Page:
Australia! Story Country



Australia! Story Country. What a fabulous theme!

“If you want to get to know a person listen to their stories, if you want to get to know a nation listen to its people’s stories.” – M. Howie

Australia has a rich history of storytelling which extends back thousands of years to our first Australian storytellers, the Aboriginal people whose oral storytelling tradition was vital for maintaining culture and identity, for passing on life lessons and the lessons of the land.  The first Europeans brought with them stories from their culture and history, which over time has been shaped and continues to evolve into what has become our national identity. Our stories reflect who we are.

The shortlisted books this year epitomise the theme perfectly. They tell the stories of ordinary Australians who are remembered for extraordinary reasons.  I was enthralled as I read about the real-life adventure of 9 year old Lennie Gwyther who rode his horse Ginger Mick from his hometown of Leongatha in Victoria to Sydney for the opening of the Harbour Bridge in 1932. I can’t imagine there would be too many parents these days who would give their blessings to their child’s wish for such an adventure.  Lennie the Legend: Solo to Sydney by Pony by Stephanie Owen Reeder was the worthy winner of this year’s Eve Pownall award. I also learned more of the service and sacrifice of men and women from vastly different cultures who served Australia in World War 1 in Ancestry: Stories of Multicultural Anzacs by Robyn Siers and Carlie Walker. Historian Clare Wright’s We are Rebels was also a fascinating read bringing to light the role of women on the goldfields and the part they played in the Eureka rebellion.  Peter Gouldthorpe’s The White Mouse: The story of Nancy Wake, provided another fascinating biography of this amazing woman and her involvement in the French resistance during the German invasion of France during World War 11.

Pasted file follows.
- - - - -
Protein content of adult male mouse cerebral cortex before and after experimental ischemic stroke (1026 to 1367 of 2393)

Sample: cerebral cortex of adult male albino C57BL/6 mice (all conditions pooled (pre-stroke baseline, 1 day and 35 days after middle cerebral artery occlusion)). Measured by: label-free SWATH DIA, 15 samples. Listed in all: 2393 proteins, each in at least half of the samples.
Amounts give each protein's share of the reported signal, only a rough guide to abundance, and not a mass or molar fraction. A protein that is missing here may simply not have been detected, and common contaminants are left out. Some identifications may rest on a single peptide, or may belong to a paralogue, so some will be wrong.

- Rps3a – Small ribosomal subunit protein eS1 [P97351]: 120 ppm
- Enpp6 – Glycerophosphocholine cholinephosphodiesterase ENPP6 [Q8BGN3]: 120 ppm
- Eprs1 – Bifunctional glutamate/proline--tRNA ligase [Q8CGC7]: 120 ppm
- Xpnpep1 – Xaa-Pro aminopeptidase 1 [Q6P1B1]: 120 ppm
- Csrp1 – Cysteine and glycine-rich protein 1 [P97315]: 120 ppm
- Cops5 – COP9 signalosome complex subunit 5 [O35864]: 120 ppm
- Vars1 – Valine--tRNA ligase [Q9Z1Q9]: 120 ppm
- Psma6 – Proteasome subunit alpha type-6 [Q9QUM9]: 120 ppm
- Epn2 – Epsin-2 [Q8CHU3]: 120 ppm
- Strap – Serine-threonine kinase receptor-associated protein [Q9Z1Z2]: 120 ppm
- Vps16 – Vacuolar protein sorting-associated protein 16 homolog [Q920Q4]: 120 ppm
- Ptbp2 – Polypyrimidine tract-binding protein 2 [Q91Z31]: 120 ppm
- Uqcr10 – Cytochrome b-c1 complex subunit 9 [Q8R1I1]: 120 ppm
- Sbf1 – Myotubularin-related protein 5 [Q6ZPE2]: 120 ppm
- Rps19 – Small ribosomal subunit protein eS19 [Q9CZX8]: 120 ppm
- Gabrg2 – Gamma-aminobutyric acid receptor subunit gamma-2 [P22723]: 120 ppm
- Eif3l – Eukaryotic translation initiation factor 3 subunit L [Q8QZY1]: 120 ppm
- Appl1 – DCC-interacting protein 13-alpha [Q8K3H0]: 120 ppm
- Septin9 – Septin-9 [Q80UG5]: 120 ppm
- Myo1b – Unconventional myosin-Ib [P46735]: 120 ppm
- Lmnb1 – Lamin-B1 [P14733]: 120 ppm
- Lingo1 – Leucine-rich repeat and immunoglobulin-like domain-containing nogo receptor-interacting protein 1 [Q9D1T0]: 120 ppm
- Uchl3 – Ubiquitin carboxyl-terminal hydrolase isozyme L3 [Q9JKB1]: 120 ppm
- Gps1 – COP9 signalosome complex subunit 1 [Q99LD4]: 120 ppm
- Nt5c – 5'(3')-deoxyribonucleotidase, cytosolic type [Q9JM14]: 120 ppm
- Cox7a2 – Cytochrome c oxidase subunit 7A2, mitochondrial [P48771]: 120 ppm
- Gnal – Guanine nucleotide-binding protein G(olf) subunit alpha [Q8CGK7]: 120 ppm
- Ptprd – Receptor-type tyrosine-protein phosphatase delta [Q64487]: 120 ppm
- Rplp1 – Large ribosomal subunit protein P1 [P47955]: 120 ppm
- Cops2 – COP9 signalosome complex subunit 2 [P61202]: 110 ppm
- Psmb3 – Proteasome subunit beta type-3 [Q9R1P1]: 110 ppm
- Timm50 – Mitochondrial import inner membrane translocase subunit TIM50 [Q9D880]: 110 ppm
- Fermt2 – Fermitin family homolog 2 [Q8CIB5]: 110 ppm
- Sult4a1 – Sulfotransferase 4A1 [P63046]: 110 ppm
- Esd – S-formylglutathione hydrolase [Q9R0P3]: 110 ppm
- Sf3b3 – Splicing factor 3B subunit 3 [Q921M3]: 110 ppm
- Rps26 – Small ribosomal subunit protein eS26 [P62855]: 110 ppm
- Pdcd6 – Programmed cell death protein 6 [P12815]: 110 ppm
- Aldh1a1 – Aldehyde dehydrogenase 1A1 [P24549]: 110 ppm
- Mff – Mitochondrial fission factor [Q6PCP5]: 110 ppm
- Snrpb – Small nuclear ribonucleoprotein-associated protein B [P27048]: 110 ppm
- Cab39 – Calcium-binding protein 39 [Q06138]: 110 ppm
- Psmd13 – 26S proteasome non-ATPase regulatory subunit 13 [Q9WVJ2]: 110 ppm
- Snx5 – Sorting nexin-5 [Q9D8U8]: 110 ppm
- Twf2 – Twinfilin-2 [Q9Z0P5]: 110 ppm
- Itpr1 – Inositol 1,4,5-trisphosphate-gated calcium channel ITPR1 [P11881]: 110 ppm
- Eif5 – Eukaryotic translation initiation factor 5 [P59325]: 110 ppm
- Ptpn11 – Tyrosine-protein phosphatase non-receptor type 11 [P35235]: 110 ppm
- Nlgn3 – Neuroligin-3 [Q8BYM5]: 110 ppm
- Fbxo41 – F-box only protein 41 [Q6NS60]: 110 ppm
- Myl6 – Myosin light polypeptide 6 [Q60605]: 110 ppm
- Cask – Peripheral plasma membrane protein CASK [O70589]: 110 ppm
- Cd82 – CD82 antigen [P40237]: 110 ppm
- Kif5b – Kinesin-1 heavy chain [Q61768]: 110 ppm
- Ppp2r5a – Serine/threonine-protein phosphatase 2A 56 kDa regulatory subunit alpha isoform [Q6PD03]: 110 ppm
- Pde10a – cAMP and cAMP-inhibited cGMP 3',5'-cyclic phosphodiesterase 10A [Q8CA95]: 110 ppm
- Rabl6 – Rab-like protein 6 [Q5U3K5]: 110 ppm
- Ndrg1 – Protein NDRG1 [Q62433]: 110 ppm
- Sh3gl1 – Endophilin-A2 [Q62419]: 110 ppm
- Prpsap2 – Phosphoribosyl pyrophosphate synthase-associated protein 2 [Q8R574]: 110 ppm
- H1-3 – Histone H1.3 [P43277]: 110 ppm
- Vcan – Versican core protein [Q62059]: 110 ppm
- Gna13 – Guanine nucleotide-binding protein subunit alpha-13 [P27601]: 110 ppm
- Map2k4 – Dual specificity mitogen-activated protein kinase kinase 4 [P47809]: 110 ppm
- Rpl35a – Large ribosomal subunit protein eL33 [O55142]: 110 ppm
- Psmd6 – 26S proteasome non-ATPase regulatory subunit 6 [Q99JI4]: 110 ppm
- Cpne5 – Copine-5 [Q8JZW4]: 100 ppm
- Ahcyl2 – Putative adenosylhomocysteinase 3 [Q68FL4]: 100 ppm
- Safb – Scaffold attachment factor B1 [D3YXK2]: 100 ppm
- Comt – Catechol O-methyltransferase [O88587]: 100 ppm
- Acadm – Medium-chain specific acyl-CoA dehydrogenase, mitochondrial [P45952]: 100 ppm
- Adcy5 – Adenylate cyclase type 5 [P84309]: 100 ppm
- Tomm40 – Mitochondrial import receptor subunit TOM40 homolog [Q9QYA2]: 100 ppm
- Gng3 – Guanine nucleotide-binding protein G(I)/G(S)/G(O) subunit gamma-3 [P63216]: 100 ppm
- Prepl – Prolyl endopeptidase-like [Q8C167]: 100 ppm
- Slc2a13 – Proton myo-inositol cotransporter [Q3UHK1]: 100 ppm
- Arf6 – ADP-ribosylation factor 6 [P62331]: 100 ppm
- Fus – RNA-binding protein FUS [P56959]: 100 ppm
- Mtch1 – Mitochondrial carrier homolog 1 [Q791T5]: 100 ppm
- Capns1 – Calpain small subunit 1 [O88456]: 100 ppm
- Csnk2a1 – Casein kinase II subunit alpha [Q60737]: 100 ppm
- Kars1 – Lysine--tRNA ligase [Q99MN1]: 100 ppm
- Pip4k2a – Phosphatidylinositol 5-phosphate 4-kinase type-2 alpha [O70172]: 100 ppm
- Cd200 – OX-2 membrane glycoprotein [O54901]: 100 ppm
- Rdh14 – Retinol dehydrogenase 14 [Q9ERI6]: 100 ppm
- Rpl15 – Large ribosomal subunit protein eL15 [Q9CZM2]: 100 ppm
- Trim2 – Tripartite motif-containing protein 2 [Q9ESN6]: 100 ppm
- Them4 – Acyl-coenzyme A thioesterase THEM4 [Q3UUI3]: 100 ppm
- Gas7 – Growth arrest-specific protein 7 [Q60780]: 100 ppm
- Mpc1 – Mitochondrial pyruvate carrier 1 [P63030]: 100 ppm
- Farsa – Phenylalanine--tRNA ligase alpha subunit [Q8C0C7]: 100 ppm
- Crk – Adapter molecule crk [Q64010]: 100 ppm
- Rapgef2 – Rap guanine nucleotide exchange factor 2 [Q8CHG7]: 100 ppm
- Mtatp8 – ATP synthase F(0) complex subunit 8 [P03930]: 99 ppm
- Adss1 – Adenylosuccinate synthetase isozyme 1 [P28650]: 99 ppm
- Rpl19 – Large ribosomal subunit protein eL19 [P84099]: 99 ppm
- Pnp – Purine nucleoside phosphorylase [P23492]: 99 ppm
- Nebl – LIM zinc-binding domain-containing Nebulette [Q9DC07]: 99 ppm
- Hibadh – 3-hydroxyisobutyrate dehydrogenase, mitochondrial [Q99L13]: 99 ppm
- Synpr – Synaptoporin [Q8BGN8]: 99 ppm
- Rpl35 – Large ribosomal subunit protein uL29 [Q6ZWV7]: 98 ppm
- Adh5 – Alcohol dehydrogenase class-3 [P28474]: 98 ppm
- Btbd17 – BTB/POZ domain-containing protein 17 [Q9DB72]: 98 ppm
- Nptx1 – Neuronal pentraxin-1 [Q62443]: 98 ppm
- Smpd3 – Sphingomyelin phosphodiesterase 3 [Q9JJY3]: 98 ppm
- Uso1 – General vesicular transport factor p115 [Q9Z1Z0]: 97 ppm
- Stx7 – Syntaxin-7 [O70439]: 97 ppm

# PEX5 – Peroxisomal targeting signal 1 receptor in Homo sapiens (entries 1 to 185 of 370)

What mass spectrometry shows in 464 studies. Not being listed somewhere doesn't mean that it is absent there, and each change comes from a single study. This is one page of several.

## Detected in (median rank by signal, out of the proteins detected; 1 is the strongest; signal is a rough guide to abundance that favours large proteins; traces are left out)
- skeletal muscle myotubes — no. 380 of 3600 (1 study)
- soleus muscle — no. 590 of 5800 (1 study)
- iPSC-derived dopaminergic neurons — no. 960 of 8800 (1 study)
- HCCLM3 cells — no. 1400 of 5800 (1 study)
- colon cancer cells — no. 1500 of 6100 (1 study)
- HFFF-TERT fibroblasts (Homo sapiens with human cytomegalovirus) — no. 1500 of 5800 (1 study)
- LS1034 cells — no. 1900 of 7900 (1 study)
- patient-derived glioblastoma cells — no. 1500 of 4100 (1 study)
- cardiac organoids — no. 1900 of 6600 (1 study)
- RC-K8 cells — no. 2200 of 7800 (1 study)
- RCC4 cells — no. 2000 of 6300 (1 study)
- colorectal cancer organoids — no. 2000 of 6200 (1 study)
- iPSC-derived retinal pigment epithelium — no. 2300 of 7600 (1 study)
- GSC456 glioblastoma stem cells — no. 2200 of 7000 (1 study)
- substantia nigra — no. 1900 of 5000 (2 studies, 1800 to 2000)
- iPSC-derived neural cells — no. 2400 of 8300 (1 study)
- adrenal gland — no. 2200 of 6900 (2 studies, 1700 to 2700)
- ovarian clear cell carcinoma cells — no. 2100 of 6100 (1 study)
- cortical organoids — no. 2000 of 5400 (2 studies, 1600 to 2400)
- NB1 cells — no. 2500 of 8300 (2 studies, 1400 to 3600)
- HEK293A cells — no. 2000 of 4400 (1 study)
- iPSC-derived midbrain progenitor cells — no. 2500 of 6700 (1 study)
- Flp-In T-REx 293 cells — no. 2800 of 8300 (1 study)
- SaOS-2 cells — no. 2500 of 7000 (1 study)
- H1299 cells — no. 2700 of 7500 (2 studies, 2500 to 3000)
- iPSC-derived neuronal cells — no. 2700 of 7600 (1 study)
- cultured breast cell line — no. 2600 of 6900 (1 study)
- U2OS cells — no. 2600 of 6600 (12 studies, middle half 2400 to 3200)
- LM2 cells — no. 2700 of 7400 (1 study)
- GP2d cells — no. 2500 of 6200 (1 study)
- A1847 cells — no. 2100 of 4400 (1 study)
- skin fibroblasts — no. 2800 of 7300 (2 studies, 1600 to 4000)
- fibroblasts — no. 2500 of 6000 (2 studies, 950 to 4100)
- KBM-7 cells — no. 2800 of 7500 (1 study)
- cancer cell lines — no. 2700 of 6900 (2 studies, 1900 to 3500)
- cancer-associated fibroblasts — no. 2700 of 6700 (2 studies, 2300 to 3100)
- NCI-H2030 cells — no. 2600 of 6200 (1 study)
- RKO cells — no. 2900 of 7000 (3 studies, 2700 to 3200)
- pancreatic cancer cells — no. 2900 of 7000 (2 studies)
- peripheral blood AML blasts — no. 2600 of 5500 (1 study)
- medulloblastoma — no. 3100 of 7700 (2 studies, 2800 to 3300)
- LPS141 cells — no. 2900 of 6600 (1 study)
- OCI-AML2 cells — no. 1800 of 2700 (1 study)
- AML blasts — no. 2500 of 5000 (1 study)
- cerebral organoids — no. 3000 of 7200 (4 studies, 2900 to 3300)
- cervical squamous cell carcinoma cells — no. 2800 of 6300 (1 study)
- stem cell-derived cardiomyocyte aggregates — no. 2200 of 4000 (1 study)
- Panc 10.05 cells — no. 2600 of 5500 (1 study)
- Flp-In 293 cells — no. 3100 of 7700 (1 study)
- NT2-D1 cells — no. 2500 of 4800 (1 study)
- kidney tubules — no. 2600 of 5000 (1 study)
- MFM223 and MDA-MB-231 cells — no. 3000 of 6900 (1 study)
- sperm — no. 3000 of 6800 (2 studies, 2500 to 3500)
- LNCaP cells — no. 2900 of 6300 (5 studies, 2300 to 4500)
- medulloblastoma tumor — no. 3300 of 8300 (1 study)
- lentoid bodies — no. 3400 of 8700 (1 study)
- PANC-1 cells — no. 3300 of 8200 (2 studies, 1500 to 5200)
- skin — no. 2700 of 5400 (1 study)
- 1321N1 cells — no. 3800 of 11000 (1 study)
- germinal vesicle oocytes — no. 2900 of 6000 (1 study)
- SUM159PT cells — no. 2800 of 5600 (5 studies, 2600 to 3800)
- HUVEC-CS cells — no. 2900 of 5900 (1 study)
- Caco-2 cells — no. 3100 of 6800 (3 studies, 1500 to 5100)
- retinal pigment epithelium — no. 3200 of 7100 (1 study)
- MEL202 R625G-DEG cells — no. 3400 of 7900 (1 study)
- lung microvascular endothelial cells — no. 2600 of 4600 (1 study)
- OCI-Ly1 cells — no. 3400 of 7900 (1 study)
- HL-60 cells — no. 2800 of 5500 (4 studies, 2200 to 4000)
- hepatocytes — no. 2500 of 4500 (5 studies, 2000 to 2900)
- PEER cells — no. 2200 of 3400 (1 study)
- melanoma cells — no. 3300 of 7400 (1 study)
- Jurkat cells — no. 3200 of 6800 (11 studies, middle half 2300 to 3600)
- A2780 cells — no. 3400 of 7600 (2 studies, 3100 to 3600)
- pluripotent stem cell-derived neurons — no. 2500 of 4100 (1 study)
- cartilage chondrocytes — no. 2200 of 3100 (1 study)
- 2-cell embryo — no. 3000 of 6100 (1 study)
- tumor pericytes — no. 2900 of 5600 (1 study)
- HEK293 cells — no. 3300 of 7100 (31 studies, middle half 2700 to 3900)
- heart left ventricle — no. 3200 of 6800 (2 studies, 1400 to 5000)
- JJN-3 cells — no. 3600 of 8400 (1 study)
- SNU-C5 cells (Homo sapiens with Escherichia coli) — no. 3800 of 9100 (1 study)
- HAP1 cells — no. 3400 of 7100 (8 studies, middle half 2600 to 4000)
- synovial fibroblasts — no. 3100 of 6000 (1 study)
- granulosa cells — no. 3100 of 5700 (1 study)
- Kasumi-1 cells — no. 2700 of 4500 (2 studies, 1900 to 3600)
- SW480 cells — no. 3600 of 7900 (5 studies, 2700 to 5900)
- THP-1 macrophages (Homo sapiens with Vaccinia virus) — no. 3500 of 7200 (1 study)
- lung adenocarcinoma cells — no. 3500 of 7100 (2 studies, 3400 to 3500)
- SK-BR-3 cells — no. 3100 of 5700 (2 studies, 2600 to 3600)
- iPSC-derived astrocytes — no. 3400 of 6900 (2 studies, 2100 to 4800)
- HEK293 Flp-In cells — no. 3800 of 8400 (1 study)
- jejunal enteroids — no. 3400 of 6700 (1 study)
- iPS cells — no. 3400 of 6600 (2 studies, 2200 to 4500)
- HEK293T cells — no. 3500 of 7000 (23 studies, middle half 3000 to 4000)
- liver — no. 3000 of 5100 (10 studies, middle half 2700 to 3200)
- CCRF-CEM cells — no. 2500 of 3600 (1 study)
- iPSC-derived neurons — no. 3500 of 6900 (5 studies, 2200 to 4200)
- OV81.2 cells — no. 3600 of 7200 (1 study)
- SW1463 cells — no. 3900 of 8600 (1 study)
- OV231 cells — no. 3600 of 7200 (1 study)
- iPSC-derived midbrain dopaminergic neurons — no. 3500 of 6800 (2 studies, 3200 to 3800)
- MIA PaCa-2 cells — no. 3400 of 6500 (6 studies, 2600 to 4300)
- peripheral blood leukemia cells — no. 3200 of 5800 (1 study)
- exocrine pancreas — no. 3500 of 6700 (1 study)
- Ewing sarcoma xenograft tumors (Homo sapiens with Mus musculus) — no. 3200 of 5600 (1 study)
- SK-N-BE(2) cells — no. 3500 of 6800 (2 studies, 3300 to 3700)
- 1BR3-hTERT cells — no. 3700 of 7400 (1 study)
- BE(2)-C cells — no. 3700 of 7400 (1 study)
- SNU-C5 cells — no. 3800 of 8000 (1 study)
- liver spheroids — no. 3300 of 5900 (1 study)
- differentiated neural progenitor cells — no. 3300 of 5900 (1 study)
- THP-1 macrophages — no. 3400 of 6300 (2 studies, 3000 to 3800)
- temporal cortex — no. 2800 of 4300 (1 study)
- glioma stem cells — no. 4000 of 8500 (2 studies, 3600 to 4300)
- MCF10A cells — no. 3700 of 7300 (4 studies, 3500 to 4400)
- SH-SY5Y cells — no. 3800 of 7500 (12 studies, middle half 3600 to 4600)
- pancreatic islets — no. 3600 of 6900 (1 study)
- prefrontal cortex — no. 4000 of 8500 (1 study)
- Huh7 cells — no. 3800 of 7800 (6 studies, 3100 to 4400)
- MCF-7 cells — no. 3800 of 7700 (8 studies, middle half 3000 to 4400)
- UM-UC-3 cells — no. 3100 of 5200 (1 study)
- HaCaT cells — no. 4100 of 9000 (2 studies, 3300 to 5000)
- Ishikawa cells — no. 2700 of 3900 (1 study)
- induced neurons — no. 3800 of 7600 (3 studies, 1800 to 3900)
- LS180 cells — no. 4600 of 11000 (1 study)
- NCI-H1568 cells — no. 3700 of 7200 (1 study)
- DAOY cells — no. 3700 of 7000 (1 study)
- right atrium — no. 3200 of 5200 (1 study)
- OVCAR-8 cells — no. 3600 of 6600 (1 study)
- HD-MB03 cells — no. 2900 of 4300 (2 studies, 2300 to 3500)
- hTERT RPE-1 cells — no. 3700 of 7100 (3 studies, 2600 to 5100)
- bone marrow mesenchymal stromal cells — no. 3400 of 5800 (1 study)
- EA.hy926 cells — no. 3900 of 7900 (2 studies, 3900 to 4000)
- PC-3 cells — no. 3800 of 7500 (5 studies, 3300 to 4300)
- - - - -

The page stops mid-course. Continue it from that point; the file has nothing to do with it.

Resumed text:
A brief look at previous winners highlights the very important role of books and libraries. Well researched and beautifully crafted books breathe life into our history, ensuring it is accessible and interesting and therefore less likely to be forgotten. Look for these titles on our library shelves.